FERPA, the Family Educational Rights and Privacy Act of 1974, grants rights to students concerning their education record. Students’ information is confidential and cannot be released or discussed with anyone (except another UD official who has a legitimate education need to review the record) other than the student without specific written permission of the student. The written permission should include:
- Time frame. Open ended permission (e.g., while I am a student) is not acceptable;
- Names of people to be involved in the discussion; and
- The topic of discussion.
Example: I give permission for my academic advisor, John Hen, to discuss my current mid-term grades with my mother, Mary Smith, this month.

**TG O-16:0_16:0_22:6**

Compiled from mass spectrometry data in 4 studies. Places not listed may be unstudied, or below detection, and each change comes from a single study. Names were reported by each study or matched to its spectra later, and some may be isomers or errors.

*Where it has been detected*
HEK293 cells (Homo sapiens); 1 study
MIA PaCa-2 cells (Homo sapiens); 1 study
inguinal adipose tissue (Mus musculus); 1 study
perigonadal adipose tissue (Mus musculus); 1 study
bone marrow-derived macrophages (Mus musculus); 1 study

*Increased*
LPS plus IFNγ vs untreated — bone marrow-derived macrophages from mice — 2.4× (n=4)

Written permission must be granted each time the student wants to grant permission for someone to discuss the student’s academic record with a parent or other person. Blanket approval to discuss information with any university official at any time cannot be granted.
Best practice is to talk with the student and parent simultaneously. Talking with both parties at the same time, whether in person or by telephone, allows all parties to hear and respond to the same concerns together, and it can avoid misunderstandings. An advisor is not required to speak to a parent about a student’s academic record even if permission has been granted by the student. However, talking with the student and parent together can contribute to student success.